flower crown

A Sweetheart of a Polar Bear

The sweetness of babies is universal. Whether human, or animal, it seems we are all struck by the cuteness of the young. If you have been fortunate, you will have seen a polar bear cub. They are so cute, playful and funny, it almost hurts! So why, you wonder, does this portrait of a dear little polar bear cub have a baby's breath (gypsophila) flower crown on its head?

Well, the flower crown is a symbol of nature, tribute and celebration. It reminds us that our lives - nature and humanity, are as intwined as the flowers in the crown. ( For another flower crown painting visit here)

The white gypsophila represents the innocence of the young bear, and well, that its English name is “Baby’s Breath” is symbolic in itself. Not only do we want that little bear to keep breathing for many year’s to come, but also it’s a reminder, we all share the airspace here. We are connected, that what is important for the polar bear’s survival is also important to our quality of life, too.

Do you know, that my realistic polar bear paintings are all inspired by the photographs I have personally taken of polar bears? This cub is Juno who was born at The Toronto Zoo. I think she is now at the beautiful Assiniboine Zoo, Winnipeg, Manitoba. I have not exaggerated the fur - it quite naturally formed the shape of a heart!

Sweetheart Bear  . 12” x 12” x 1.5” original oil painting on wood panel. © Christine Montague For more information, please  contact me.

Sweetheart Bear. 12” x 12” x 1.5” original oil painting on wood panel. © Christine Montague For more information, please contact me.

In Honour and Celebration

Polar Bear Painting About Tribute Wins an Award of Its Own

My polar bear oil painting Canadian Flower Crown was accepted in, and was awarded 1st prize, The Jurors’ Award, the respected Headwaters Arts Annual Juried Art Show, (on until October 8, 2018) Headwaters Arts Gallery, Alton Mill, Caledon. It was an honour for me, that my polar bear painting about tribute and celebration of this magnificent animal, received a tribute of its own!

Jurors  Sue Powell ,  Regan Hayward , artist  Christine Montague,  and juror  Jill Price  with   Canadian Flower Crown     at the  Jurors walk,   Headwaters Arts Gallery , Alton Mill, Ontario, Canada.

Jurors Sue Powell, Regan Hayward, artist Christine Montague, and juror Jill Price with Canadian Flower Crown at the Jurors walk, Headwaters Arts Gallery, Alton Mill, Ontario, Canada.

It was especially gratifying and encouraging that not only did the accomplished jurors, Sue Powell, Regan Hayward and Jill Price, accept my polar bear painting into the show, but that they so clearly understood its message.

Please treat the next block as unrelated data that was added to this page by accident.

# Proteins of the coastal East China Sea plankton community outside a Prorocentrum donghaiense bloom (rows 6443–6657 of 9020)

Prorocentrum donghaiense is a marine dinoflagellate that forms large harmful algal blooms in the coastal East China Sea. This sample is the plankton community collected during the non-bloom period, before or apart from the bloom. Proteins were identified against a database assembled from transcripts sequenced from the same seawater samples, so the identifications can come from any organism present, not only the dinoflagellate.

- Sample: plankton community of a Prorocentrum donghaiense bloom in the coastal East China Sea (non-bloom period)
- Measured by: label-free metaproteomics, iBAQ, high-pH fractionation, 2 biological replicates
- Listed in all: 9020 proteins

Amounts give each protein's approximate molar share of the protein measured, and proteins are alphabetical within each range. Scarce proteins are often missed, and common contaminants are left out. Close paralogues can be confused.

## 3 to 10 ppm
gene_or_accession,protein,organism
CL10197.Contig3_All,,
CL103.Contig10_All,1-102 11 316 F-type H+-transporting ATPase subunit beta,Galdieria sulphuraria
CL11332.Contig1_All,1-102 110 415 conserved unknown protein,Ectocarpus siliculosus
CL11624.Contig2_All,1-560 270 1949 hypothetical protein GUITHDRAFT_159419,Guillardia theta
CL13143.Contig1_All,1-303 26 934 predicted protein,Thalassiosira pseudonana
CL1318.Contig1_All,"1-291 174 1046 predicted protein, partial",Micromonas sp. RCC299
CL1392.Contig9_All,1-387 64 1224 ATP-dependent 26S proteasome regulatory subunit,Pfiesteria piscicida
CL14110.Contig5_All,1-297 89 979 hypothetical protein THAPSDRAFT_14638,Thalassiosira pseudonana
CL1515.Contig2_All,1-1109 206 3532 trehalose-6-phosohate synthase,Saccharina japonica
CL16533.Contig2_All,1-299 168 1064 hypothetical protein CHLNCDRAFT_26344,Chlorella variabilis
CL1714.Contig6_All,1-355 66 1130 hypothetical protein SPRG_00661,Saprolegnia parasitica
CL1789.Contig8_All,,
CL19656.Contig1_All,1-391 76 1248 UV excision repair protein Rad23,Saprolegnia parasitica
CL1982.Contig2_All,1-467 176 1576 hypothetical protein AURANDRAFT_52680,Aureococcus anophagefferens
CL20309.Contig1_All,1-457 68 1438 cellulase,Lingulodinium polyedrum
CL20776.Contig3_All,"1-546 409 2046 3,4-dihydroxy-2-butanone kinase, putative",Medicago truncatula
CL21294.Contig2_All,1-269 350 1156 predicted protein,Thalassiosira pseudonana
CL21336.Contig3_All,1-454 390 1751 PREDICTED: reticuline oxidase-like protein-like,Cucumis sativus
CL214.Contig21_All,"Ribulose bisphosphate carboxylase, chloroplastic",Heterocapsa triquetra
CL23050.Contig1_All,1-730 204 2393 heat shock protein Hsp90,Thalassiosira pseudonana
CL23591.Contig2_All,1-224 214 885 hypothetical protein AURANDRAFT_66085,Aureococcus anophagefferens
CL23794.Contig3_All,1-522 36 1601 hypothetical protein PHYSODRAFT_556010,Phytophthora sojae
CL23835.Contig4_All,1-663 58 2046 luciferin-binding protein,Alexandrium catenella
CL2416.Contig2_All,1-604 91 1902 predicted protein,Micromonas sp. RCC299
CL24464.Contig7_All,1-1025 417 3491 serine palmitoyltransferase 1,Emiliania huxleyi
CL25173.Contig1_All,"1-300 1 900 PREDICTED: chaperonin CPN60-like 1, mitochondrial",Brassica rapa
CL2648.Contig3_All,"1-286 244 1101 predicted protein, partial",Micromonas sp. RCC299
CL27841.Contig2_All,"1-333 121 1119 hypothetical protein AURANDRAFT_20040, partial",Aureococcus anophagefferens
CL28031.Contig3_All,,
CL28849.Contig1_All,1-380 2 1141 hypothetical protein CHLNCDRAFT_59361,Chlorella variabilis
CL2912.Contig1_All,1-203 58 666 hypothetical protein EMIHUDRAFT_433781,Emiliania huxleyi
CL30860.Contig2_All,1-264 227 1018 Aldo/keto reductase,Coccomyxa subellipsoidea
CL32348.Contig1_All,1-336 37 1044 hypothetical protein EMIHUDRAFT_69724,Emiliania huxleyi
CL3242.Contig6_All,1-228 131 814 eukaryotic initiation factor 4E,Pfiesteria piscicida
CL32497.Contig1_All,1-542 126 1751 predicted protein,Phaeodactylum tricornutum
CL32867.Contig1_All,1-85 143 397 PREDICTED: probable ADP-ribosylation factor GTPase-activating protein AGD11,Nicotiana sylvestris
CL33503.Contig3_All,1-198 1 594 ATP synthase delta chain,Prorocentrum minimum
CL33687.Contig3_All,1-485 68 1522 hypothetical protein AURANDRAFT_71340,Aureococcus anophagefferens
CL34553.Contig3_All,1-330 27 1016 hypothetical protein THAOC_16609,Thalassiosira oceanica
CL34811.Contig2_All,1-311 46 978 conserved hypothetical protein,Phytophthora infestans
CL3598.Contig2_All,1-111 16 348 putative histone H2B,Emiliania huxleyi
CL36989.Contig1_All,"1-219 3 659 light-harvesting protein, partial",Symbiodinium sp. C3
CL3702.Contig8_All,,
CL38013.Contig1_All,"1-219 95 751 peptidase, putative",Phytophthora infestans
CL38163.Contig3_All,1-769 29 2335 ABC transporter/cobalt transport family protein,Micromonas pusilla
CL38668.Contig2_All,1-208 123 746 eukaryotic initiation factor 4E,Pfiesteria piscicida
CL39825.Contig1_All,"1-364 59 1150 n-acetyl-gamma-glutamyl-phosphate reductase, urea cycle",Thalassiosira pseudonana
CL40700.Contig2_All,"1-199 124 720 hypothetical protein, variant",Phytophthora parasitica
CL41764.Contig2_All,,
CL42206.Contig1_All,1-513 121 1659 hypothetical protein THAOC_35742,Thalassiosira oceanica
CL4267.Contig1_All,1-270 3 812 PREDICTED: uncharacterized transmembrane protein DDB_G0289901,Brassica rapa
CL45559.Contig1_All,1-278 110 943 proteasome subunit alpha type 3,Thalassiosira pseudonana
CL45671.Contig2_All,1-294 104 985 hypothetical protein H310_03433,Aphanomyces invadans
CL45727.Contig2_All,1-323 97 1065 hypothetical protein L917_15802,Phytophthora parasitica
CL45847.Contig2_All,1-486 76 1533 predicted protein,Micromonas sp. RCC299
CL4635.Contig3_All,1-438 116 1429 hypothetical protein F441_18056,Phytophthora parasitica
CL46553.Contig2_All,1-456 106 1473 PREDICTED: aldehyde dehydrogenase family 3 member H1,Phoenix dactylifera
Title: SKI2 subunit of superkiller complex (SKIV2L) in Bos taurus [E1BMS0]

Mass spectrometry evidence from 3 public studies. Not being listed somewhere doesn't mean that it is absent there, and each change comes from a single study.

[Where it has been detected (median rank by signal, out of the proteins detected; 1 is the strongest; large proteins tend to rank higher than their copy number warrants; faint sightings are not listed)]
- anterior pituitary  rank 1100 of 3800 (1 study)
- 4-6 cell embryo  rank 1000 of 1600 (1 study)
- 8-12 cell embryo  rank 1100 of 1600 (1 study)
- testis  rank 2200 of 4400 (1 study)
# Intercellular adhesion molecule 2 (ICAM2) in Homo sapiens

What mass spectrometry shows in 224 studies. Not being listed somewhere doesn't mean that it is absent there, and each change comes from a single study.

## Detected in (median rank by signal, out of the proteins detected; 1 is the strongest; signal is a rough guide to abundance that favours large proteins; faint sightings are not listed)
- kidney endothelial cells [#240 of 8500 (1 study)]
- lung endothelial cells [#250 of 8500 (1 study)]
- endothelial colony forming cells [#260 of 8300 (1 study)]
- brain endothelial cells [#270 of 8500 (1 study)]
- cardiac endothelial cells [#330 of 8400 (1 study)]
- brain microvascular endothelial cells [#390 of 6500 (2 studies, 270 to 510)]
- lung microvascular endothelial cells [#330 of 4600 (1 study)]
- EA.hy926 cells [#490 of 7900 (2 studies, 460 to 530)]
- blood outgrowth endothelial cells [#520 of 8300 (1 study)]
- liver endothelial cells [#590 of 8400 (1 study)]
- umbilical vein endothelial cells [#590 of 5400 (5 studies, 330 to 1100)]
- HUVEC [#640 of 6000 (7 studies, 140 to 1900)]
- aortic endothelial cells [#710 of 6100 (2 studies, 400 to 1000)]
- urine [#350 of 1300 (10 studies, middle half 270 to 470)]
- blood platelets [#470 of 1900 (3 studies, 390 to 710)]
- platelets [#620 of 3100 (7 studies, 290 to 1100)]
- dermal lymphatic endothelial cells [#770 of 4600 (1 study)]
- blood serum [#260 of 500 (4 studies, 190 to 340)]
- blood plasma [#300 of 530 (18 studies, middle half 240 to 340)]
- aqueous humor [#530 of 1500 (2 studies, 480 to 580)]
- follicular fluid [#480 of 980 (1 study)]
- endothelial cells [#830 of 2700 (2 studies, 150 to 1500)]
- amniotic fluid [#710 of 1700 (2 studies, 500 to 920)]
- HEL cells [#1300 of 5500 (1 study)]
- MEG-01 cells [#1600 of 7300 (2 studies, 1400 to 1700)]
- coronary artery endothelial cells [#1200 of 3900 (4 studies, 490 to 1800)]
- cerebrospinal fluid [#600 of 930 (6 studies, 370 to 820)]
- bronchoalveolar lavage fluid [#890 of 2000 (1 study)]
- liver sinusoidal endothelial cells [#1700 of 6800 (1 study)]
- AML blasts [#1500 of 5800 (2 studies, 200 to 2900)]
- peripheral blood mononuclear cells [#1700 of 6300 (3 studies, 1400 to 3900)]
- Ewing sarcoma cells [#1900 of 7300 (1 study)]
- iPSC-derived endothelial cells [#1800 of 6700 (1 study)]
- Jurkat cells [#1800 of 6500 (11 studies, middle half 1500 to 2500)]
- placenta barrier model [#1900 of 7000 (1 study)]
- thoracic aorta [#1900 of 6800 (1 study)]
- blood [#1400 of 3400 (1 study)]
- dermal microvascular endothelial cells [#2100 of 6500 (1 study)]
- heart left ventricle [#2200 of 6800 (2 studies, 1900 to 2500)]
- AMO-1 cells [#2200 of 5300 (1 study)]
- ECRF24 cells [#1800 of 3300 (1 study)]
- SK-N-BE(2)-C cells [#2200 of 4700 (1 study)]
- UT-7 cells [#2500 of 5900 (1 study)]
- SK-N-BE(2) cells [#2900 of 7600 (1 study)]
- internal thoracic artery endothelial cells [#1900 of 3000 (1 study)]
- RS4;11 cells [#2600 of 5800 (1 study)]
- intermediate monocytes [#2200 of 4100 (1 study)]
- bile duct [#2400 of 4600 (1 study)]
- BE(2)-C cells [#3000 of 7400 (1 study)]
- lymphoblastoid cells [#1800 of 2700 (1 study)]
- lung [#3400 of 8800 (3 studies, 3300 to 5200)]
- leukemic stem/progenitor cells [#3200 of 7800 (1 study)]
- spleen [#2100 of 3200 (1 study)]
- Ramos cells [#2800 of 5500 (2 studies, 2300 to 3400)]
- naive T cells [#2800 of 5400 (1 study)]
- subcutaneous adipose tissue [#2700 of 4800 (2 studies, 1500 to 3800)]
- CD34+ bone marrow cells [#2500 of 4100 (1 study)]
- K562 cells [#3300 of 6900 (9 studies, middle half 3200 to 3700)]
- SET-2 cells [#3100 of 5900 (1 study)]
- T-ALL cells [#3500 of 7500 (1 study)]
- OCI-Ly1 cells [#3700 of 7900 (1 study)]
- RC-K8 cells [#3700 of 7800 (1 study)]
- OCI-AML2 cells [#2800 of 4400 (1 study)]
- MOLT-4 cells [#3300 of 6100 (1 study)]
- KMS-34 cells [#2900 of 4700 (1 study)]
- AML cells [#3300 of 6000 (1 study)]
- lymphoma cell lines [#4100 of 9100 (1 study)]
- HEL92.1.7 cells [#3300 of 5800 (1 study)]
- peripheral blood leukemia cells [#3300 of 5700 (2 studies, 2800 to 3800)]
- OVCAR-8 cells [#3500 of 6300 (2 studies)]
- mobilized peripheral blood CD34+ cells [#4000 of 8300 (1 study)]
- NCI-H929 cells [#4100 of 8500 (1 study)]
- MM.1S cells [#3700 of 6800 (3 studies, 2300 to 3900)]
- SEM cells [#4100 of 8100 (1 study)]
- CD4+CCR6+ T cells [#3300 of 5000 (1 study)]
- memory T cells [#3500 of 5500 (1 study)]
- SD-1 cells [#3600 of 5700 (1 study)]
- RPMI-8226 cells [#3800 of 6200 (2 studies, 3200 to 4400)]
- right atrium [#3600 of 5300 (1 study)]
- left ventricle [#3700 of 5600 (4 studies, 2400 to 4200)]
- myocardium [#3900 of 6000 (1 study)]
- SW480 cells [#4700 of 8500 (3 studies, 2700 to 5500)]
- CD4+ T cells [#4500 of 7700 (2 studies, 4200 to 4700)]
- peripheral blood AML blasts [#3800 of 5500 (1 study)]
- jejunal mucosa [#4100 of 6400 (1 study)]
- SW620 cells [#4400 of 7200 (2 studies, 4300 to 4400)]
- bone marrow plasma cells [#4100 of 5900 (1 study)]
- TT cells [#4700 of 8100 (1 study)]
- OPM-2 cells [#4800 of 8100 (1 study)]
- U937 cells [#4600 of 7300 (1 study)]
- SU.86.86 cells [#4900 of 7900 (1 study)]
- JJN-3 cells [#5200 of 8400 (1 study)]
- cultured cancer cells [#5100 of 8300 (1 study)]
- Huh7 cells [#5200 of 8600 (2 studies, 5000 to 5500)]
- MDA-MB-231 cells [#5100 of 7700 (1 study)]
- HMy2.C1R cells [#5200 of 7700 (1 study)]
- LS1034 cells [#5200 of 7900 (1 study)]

The effect of climate change, particularly vanishing sea ice is central to all my art work. In this polar bear portrait, a solitary bear is adorned in honour and celebration with a flower crown composed of the flowers of the Canadian provinces and territories, as well the nation’s symbol, the maple leaf. The polar bear is one of the world’s most loved animals, but it is Canada, that is home to 60 - 80% of the polar bear population. This magnificent, highly intelligent bear is significantly intertwined with the Canadian identity, and yet, its status in Canada, is vulnerable. 

Canadian Flower Crown, although a recent creation, was one I had in the works in my head for a few years.

(See more polar bear art here)

I was often surrounded by beautiful flowers, especially magnificent flower crowns, as my daughter was a floral designer. Keeping her company I would doodle, and flower-crowned polar bears made their way on the page.

But it wasn’t until I started to create my work for my 2018 Dark Water solo exhibit, that a flower crown polar bear insisted it appear on canvas. It became a mental block to my creating new paintings that were to be of polar bears in dark water. The only way to solve this, was to paint it, so I could get on with the show!

Canadian Flower Crown took more research and planning than most of my paintings. I had learn what the flowers of each province and territory are, their size, and their proportion in relation to a polar bear’s head. It would be so easy for this bear to be “cute” or “pretty” in a flower crown.

By showing its very large teeth, this polar bear remains the powerful animal it is.